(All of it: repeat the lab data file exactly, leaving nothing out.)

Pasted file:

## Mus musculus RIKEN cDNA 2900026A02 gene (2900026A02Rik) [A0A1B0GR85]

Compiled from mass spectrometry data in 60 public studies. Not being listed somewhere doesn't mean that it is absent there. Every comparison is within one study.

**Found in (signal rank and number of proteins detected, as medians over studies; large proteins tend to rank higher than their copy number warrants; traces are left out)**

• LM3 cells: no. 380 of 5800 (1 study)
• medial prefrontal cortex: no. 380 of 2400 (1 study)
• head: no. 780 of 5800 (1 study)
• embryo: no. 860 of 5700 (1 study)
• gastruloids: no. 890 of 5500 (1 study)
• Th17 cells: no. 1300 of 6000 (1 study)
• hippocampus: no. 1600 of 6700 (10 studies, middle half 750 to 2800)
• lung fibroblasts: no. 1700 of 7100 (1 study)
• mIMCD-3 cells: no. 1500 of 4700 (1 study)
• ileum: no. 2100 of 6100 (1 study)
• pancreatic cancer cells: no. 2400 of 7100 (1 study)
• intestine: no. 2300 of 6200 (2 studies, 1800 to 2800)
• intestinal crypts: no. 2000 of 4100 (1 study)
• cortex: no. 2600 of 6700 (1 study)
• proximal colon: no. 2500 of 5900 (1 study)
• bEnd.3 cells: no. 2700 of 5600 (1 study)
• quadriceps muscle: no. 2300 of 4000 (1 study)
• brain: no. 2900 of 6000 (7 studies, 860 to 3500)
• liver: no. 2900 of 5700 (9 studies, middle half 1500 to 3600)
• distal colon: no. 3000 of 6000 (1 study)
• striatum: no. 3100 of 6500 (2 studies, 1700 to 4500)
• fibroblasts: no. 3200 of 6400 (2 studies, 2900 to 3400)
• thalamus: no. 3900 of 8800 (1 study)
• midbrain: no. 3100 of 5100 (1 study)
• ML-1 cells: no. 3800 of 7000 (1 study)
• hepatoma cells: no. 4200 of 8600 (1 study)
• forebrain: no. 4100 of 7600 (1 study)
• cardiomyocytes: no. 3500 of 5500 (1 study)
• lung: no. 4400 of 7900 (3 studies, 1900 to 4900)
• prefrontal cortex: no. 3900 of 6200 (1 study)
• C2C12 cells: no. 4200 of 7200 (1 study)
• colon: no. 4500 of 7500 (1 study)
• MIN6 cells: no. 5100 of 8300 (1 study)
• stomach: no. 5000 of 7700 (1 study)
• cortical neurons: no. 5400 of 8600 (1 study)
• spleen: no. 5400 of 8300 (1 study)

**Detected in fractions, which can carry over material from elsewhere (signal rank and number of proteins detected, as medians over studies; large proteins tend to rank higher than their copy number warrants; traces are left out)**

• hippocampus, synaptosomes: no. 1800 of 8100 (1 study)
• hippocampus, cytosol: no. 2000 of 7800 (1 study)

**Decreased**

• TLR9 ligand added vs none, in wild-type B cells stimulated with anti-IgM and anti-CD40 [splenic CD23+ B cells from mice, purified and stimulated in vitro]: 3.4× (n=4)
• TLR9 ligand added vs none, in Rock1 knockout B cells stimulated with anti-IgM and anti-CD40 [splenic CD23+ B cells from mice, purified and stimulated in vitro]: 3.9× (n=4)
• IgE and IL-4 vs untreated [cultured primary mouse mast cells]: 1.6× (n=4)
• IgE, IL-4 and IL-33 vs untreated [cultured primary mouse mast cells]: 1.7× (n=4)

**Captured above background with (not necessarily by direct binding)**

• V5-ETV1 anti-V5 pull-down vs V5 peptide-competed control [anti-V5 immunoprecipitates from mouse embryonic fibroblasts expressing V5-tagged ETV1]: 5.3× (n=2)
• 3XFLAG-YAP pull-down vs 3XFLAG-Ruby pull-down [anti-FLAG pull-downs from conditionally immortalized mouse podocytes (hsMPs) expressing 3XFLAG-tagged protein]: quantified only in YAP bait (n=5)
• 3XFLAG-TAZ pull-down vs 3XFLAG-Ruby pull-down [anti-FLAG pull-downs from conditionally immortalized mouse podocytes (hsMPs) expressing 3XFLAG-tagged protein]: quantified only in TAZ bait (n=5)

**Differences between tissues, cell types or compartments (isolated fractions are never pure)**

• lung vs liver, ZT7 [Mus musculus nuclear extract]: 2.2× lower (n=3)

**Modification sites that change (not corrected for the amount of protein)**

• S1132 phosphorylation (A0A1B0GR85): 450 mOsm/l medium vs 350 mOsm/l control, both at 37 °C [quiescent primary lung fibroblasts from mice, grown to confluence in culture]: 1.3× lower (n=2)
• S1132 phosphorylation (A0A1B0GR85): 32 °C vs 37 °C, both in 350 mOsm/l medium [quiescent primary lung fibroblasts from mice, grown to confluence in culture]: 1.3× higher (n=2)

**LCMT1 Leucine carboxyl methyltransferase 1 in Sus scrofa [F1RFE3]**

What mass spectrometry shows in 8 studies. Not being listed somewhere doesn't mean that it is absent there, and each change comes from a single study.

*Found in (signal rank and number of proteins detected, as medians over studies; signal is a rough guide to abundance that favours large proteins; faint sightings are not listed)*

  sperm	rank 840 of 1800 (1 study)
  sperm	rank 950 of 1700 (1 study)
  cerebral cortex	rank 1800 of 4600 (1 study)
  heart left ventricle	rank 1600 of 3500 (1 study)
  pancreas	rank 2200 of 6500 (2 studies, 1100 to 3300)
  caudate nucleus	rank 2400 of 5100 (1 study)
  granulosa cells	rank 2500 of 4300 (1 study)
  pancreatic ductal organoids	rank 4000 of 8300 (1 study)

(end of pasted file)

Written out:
## Mus musculus RIKEN cDNA 2900026A02 gene (2900026A02Rik) [A0A1B0GR85]

Compiled from mass spectrometry data in 60 public studies. Not being listed somewhere doesn't mean that it is absent there. Every comparison is within one study.

**Found in (signal rank and number of proteins detected, as medians over studies; large proteins tend to rank higher than their copy number warrants; traces are left out)**

• LM3 cells: no. 380 of 5800 (1 study)
• medial prefrontal cortex: no. 380 of 2400 (1 study)
• head: no. 780 of 5800 (1 study)
• embryo: no. 860 of 5700 (1 study)
• gastruloids: no. 890 of 5500 (1 study)
• Th17 cells: no. 1300 of 6000 (1 study)
• hippocampus: no. 1600 of 6700 (10 studies, middle half 750 to 2800)
• lung fibroblasts: no. 1700 of 7100 (1 study)
• mIMCD-3 cells: no. 1500 of 4700 (1 study)
• ileum: no. 2100 of 6100 (1 study)
• pancreatic cancer cells: no. 2400 of 7100 (1 study)
• intestine: no. 2300 of 6200 (2 studies, 1800 to 2800)
• intestinal crypts: no. 2000 of 4100 (1 study)
• cortex: no. 2600 of 6700 (1 study)
• proximal colon: no. 2500 of 5900 (1 study)
• bEnd.3 cells: no. 2700 of 5600 (1 study)
• quadriceps muscle: no. 2300 of 4000 (1 study)
• brain: no. 2900 of 6000 (7 studies, 860 to 3500)
• liver: no. 2900 of 5700 (9 studies, middle half 1500 to 3600)
• distal colon: no. 3000 of 6000 (1 study)
• striatum: no. 3100 of 6500 (2 studies, 1700 to 4500)
• fibroblasts: no. 3200 of 6400 (2 studies, 2900 to 3400)
• thalamus: no. 3900 of 8800 (1 study)
• midbrain: no. 3100 of 5100 (1 study)
• ML-1 cells: no. 3800 of 7000 (1 study)
• hepatoma cells: no. 4200 of 8600 (1 study)
• forebrain: no. 4100 of 7600 (1 study)
• cardiomyocytes: no. 3500 of 5500 (1 study)
• lung: no. 4400 of 7900 (3 studies, 1900 to 4900)
• prefrontal cortex: no. 3900 of 6200 (1 study)
• C2C12 cells: no. 4200 of 7200 (1 study)
• colon: no. 4500 of 7500 (1 study)
• MIN6 cells: no. 5100 of 8300 (1 study)
• stomach: no. 5000 of 7700 (1 study)
• cortical neurons: no. 5400 of 8600 (1 study)
• spleen: no. 5400 of 8300 (1 study)

**Detected in fractions, which can carry over material from elsewhere (signal rank and number of proteins detected, as medians over studies; large proteins tend to rank higher than their copy number warrants; traces are left out)**

• hippocampus, synaptosomes: no. 1800 of 8100 (1 study)
• hippocampus, cytosol: no. 2000 of 7800 (1 study)

**Decreased**

• TLR9 ligand added vs none, in wild-type B cells stimulated with anti-IgM and anti-CD40 [splenic CD23+ B cells from mice, purified and stimulated in vitro]: 3.4× (n=4)
• TLR9 ligand added vs none, in Rock1 knockout B cells stimulated with anti-IgM and anti-CD40 [splenic CD23+ B cells from mice, purified and stimulated in vitro]: 3.9× (n=4)
• IgE and IL-4 vs untreated [cultured primary mouse mast cells]: 1.6× (n=4)
• IgE, IL-4 and IL-33 vs untreated [cultured primary mouse mast cells]: 1.7× (n=4)

**Captured above background with (not necessarily by direct binding)**

• V5-ETV1 anti-V5 pull-down vs V5 peptide-competed control [anti-V5 immunoprecipitates from mouse embryonic fibroblasts expressing V5-tagged ETV1]: 5.3× (n=2)
• 3XFLAG-YAP pull-down vs 3XFLAG-Ruby pull-down [anti-FLAG pull-downs from conditionally immortalized mouse podocytes (hsMPs) expressing 3XFLAG-tagged protein]: quantified only in YAP bait (n=5)
• 3XFLAG-TAZ pull-down vs 3XFLAG-Ruby pull-down [anti-FLAG pull-downs from conditionally immortalized mouse podocytes (hsMPs) expressing 3XFLAG-tagged protein]: quantified only in TAZ bait (n=5)

**Differences between tissues, cell types or compartments (isolated fractions are never pure)**

• lung vs liver, ZT7 [Mus musculus nuclear extract]: 2.2× lower (n=3)

**Modification sites that change (not corrected for the amount of protein)**

• S1132 phosphorylation (A0A1B0GR85): 450 mOsm/l medium vs 350 mOsm/l control, both at 37 °C [quiescent primary lung fibroblasts from mice, grown to confluence in culture]: 1.3× lower (n=2)
• S1132 phosphorylation (A0A1B0GR85): 32 °C vs 37 °C, both in 350 mOsm/l medium [quiescent primary lung fibroblasts from mice, grown to confluence in culture]: 1.3× higher (n=2)

**LCMT1 Leucine carboxyl methyltransferase 1 in Sus scrofa [F1RFE3]**

What mass spectrometry shows in 8 studies. Not being listed somewhere doesn't mean that it is absent there, and each change comes from a single study.

*Found in (signal rank and number of proteins detected, as medians over studies; signal is a rough guide to abundance that favours large proteins; faint sightings are not listed)*

  sperm	rank 840 of 1800 (1 study)
  sperm	rank 950 of 1700 (1 study)
  cerebral cortex	rank 1800 of 4600 (1 study)
  heart left ventricle	rank 1600 of 3500 (1 study)
  pancreas	rank 2200 of 6500 (2 studies, 1100 to 3300)
  caudate nucleus	rank 2400 of 5100 (1 study)
  granulosa cells	rank 2500 of 4300 (1 study)
  pancreatic ductal organoids	rank 4000 of 8300 (1 study)